Monday, May 14, 2012

The Good Earth

There are several wetlands in the valleys surrounding my family's hill. When I was younger I spent a lot of time in the spring and summer in these boggy areas watching dragonflies, catching water beetles and tadpoles, and generally trying to figure out how much of the ecosystem it was possible to transplant to my bedroom. 

Besides giant carnivorous water-bugs, the swamps were also full of blue clay that lay just below the surface of moss and leaves. I would sometimes dig this up, form it into pots and fire it, much like I've heard the indians who lived here hundreds of years ago did (although it wasn't until I learned how they did it that it actually started to work without the pots shattering into thousands of pieces or turning back into innocuous blobs).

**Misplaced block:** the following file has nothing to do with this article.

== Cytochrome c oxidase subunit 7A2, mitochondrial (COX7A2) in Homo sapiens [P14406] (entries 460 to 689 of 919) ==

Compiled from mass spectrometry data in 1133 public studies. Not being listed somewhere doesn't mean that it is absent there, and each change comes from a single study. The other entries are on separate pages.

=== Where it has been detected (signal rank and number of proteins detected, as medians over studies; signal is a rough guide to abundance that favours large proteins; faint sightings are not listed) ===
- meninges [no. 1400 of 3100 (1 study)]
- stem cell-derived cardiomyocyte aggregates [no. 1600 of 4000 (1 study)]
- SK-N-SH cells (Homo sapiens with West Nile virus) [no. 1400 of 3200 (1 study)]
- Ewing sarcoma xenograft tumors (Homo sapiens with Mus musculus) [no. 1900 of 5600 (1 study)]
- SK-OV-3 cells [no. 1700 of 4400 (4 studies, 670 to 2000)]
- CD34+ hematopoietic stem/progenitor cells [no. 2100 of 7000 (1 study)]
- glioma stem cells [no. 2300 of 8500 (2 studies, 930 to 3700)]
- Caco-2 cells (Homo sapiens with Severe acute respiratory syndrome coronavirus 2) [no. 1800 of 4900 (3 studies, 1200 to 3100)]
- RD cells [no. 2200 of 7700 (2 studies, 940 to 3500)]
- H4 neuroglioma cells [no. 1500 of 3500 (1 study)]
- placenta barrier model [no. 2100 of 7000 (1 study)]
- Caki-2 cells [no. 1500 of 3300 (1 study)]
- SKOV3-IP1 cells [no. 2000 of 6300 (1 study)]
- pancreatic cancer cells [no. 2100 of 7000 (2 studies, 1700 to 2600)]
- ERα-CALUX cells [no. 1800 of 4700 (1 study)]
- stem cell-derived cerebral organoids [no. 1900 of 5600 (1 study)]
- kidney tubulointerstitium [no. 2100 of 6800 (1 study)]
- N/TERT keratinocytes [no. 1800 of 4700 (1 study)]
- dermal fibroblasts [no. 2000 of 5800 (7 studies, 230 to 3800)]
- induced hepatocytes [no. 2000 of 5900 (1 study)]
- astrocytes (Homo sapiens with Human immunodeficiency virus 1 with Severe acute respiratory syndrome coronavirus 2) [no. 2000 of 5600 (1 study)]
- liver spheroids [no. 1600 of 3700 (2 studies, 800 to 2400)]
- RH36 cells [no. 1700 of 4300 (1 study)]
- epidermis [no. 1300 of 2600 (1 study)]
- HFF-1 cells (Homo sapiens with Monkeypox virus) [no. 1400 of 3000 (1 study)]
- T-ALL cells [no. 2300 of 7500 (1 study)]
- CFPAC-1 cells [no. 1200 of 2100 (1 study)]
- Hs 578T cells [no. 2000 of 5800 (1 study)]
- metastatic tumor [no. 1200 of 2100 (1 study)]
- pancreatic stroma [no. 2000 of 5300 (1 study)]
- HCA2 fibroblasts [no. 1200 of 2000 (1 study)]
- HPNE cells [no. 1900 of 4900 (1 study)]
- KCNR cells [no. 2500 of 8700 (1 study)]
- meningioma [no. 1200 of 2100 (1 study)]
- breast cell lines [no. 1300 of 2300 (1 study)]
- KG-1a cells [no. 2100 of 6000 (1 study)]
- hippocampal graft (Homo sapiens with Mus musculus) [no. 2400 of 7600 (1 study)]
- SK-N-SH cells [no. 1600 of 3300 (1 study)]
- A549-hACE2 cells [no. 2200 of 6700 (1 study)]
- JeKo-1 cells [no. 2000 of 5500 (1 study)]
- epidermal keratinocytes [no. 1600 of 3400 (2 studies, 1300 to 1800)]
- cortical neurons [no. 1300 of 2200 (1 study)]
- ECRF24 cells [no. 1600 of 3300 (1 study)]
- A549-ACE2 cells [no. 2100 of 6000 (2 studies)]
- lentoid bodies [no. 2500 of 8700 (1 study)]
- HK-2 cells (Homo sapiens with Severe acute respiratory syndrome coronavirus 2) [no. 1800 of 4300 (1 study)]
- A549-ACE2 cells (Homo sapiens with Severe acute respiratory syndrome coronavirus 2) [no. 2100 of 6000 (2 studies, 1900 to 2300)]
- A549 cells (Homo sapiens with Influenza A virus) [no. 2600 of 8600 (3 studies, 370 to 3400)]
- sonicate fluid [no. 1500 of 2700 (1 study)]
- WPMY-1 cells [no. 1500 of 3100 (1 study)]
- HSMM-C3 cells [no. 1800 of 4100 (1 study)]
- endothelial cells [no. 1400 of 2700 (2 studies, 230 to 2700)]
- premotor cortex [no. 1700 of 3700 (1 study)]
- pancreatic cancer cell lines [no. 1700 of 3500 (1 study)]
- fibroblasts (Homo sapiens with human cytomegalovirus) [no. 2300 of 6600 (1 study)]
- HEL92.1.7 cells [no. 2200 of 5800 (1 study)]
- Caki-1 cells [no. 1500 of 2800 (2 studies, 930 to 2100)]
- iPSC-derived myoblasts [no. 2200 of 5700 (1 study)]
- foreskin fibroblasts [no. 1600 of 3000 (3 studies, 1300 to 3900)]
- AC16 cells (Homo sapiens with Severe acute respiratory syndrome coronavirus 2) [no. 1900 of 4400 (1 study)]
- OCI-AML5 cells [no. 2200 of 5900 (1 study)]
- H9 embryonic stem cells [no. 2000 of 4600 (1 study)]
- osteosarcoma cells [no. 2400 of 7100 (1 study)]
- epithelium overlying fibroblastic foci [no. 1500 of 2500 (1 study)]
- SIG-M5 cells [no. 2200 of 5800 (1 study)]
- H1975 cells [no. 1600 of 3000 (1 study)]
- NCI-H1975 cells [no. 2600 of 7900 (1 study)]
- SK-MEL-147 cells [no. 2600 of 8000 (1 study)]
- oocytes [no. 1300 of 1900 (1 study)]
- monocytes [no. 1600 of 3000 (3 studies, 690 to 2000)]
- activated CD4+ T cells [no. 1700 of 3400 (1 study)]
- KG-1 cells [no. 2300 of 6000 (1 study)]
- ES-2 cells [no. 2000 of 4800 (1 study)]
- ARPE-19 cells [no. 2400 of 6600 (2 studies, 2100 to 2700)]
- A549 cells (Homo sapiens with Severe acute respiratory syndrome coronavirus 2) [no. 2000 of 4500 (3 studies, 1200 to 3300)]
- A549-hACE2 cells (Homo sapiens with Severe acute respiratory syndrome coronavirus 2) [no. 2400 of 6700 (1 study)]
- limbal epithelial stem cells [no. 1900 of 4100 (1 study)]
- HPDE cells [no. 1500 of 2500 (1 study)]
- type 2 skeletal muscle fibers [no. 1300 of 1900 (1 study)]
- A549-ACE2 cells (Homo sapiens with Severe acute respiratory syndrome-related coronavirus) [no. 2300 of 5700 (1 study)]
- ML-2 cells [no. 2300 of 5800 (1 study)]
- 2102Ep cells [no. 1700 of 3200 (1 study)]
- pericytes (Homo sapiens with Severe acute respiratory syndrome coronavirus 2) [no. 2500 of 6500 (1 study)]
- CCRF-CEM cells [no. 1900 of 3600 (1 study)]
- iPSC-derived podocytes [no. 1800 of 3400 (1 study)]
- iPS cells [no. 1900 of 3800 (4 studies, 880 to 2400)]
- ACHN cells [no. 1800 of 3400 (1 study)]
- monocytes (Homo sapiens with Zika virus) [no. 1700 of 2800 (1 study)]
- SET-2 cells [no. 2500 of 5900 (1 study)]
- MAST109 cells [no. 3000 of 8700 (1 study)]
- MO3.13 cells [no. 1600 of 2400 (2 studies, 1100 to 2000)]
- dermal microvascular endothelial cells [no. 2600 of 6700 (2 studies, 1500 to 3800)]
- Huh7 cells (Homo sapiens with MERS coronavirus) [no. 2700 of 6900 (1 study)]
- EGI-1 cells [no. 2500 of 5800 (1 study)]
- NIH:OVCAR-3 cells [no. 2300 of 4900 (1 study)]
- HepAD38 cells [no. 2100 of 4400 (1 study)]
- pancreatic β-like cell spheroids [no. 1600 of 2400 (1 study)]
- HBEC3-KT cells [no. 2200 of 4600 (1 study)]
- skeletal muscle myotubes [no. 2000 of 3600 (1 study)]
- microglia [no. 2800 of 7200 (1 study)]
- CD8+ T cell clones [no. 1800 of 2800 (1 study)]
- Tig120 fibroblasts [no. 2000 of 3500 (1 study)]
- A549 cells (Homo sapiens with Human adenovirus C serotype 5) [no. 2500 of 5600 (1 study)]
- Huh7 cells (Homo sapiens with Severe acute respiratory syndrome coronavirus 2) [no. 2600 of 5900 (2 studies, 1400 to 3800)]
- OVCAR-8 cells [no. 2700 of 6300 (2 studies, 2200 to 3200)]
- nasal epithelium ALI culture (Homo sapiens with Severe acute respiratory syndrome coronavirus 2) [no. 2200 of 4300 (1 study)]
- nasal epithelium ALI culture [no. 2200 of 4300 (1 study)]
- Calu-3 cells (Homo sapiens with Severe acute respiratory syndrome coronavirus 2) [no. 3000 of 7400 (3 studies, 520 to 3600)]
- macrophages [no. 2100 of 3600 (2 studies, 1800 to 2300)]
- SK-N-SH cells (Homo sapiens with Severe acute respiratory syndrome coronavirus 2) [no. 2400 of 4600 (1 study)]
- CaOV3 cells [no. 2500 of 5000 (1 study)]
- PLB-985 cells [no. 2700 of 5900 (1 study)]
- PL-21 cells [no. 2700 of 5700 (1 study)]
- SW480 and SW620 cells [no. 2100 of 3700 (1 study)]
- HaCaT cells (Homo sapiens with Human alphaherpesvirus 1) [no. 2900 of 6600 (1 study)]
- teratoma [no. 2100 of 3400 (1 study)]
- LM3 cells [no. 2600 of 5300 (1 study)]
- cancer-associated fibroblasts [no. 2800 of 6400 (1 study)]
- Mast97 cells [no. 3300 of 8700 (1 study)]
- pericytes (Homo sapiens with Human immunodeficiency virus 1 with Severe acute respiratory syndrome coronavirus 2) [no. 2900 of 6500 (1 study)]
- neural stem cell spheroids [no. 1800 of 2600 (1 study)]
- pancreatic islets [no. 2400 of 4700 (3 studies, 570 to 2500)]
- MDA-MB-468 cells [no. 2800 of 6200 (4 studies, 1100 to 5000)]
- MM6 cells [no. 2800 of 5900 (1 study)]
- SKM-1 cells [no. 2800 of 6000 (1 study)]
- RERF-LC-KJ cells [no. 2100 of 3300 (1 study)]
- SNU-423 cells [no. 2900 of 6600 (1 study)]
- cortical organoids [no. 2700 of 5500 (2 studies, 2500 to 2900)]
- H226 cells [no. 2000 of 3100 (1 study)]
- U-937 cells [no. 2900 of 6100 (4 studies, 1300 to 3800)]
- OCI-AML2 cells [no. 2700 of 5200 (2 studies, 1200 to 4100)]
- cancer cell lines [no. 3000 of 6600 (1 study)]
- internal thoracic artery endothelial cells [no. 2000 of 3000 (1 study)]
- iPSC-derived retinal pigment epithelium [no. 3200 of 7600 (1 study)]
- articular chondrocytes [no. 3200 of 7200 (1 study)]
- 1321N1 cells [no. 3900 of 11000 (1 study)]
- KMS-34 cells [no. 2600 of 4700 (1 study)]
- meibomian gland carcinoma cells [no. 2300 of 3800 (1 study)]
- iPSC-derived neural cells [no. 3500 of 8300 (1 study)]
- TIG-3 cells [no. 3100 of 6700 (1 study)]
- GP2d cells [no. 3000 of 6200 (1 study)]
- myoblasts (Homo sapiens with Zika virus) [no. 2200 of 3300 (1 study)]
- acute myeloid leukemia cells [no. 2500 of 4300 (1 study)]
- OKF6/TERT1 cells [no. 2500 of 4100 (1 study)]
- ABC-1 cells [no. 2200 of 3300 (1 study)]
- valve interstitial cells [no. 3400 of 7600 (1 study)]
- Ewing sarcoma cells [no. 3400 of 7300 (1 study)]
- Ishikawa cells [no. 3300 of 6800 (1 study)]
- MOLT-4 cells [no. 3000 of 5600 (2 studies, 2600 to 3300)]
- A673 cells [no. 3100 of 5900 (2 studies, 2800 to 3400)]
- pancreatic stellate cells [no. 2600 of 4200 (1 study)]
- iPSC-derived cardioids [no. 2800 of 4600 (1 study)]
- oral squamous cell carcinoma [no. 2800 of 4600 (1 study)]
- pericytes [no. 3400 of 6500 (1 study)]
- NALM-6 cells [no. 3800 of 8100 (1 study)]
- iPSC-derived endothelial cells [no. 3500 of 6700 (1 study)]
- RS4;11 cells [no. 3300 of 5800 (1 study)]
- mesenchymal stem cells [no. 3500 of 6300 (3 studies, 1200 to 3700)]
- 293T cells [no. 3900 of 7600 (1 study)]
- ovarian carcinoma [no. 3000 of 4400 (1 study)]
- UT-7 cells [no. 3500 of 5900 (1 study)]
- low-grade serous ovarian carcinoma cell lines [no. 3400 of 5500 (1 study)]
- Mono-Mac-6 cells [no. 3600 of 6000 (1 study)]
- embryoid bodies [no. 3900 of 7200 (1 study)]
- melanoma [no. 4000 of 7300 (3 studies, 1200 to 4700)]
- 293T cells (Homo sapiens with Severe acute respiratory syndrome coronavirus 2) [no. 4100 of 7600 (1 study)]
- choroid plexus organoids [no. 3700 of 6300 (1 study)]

A couple days ago, two friends, Eric and Maria, came out to the hill. Eric is a master ceramist. He's also a fan of working with local materials and using available tools to make art (I can't remember if there's a name for this school of thought, but there probably is).

So it was back down to the wetland that is below the forest that is below our house to dig up clay, sort it, carry it back, kneed it, dry it, mix it and form it. While this was basically the process I had used when I was younger, doing it with someone who actually knew what they were doing––let alone a professional––was a completely new experience. Below are some photos from the day:

If you would like to see some of Eric's work, check out his Amazon page.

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